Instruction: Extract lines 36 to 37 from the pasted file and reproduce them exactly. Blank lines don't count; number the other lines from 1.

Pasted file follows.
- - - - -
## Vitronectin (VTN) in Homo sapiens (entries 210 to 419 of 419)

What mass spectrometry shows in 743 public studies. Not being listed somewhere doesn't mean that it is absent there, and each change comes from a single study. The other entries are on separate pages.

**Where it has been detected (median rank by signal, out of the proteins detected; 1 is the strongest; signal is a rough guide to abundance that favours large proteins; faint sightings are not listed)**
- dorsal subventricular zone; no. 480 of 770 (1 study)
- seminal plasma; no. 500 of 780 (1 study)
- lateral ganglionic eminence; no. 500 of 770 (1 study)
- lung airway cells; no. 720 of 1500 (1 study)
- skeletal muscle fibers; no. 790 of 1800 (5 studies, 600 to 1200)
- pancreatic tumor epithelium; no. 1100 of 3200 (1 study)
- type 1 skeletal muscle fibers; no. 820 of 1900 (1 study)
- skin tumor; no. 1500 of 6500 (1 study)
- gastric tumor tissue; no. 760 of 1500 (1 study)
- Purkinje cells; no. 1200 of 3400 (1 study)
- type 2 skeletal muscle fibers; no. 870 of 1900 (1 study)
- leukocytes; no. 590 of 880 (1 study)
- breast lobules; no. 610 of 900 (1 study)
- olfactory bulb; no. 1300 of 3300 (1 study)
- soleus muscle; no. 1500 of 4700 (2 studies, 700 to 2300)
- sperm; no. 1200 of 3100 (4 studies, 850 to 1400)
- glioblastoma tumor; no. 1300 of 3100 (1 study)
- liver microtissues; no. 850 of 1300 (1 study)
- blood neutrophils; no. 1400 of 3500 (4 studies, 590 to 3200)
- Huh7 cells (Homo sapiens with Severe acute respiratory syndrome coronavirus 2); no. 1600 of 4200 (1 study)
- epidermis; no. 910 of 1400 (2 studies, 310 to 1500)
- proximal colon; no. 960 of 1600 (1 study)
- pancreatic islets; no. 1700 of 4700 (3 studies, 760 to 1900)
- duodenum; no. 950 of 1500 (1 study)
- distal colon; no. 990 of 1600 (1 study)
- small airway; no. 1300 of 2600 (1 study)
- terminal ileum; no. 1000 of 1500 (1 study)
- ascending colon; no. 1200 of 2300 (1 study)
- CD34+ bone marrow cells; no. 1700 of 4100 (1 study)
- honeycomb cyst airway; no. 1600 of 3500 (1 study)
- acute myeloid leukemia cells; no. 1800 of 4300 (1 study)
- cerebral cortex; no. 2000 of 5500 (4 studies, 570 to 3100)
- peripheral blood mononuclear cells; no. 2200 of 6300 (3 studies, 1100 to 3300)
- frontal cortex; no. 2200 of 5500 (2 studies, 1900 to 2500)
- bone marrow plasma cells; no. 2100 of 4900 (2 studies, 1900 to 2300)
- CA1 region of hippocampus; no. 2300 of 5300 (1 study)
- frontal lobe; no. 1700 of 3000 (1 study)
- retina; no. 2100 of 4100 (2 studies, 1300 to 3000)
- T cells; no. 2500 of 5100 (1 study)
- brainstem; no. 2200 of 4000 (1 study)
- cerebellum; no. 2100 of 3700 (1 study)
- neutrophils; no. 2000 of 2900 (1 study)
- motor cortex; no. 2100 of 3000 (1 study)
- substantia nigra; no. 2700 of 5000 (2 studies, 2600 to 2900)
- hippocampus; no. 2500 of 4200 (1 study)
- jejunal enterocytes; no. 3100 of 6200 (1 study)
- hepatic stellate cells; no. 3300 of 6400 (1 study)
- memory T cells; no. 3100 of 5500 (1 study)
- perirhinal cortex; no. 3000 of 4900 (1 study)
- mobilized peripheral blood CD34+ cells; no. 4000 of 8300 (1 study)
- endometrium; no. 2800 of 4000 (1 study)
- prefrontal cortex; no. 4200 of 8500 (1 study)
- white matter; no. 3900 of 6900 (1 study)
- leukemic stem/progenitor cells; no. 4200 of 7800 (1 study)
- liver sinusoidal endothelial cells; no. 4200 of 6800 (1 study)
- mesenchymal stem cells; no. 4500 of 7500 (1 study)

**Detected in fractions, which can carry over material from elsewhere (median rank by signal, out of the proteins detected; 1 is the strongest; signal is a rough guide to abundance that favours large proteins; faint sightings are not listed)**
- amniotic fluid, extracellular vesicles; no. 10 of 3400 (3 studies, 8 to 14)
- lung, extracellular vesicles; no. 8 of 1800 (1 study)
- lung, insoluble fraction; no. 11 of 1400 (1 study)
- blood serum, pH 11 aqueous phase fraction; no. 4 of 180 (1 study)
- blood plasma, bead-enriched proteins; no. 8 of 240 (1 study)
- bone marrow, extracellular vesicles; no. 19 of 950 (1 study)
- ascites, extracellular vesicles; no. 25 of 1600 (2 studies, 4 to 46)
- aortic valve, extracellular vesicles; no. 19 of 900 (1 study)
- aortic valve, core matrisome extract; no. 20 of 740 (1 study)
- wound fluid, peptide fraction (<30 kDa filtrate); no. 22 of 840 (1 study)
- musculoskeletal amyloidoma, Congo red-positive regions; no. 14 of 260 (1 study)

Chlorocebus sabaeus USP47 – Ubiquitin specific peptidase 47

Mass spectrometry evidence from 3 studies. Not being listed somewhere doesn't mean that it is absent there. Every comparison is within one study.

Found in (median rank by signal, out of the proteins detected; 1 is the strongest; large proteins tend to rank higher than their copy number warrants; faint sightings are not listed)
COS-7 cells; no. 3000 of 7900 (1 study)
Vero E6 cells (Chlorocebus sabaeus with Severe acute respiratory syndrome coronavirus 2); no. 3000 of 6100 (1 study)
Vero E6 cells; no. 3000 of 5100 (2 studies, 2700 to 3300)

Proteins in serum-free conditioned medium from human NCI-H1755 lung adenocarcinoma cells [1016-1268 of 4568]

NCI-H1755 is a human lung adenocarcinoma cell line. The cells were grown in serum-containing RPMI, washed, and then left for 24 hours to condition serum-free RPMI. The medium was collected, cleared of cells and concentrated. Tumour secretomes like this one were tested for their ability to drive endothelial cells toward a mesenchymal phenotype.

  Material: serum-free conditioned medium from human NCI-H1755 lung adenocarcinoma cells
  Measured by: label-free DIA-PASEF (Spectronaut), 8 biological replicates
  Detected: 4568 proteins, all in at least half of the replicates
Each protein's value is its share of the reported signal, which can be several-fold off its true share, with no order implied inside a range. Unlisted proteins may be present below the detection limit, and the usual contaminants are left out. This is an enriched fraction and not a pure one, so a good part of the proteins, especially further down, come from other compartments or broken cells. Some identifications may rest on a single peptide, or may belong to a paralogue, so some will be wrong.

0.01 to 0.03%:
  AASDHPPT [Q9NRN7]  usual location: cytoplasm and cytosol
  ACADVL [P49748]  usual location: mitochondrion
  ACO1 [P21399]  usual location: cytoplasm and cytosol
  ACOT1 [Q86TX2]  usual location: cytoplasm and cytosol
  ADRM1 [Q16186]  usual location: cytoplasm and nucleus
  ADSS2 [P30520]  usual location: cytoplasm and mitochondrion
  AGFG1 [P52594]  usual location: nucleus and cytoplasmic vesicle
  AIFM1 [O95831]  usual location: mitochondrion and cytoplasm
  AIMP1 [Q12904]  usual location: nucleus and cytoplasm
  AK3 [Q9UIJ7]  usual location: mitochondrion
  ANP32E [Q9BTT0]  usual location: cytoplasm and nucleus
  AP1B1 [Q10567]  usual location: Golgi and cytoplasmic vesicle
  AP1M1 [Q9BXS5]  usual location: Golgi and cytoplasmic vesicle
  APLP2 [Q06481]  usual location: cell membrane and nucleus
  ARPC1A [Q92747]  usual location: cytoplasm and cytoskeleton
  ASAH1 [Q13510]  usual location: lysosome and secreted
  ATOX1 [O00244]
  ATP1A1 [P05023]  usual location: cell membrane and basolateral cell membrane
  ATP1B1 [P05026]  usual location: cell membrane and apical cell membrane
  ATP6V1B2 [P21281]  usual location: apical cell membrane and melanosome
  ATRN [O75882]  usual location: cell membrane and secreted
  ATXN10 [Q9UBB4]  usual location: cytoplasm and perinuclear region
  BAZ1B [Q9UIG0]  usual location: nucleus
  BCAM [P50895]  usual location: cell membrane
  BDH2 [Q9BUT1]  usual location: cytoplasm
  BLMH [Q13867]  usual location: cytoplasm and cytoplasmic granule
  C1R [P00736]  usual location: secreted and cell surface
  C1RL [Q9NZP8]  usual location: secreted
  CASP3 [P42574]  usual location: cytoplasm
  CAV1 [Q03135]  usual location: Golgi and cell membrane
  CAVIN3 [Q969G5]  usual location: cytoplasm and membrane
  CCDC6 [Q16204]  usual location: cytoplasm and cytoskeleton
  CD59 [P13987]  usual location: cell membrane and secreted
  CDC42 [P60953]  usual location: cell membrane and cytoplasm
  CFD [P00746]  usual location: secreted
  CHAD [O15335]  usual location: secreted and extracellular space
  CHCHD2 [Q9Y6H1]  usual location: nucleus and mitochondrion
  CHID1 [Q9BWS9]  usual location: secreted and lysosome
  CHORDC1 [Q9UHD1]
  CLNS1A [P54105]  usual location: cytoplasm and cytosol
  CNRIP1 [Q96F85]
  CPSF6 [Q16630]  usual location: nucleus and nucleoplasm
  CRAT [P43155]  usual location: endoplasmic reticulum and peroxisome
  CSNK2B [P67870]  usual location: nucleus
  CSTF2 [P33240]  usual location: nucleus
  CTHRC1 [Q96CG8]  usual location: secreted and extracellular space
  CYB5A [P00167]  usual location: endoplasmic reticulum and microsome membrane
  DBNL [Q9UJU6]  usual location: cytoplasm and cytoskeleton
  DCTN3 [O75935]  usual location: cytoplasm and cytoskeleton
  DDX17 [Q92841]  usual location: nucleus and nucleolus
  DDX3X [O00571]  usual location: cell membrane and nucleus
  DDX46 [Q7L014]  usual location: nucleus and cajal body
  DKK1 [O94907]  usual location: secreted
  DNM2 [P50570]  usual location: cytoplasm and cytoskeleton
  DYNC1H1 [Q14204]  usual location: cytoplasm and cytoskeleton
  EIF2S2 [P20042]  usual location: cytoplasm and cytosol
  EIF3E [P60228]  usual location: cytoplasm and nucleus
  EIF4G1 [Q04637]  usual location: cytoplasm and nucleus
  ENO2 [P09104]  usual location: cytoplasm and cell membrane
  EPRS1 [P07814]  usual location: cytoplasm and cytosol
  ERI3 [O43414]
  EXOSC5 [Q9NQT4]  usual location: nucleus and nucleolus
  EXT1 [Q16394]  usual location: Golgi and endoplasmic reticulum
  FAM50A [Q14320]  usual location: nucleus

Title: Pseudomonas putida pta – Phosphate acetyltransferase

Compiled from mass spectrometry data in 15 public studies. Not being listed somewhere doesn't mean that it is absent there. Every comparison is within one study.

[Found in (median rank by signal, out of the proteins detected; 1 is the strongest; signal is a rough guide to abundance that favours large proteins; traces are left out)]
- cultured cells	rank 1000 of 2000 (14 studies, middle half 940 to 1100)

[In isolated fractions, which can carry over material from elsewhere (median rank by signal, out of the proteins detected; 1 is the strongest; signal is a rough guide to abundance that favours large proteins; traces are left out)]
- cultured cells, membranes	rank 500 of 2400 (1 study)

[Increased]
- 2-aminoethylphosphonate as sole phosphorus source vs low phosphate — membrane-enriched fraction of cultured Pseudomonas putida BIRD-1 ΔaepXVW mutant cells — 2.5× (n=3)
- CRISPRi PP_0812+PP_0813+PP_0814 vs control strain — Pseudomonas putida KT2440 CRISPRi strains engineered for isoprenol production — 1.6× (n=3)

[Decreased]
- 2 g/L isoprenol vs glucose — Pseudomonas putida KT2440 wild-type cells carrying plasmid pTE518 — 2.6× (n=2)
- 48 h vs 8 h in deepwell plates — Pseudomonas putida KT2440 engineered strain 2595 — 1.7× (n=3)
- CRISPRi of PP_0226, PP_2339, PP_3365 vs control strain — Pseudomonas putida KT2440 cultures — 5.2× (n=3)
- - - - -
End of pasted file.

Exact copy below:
- peripheral blood mononuclear cells; no. 2200 of 6300 (3 studies, 1100 to 3300)
- frontal cortex; no. 2200 of 5500 (2 studies, 1900 to 2500)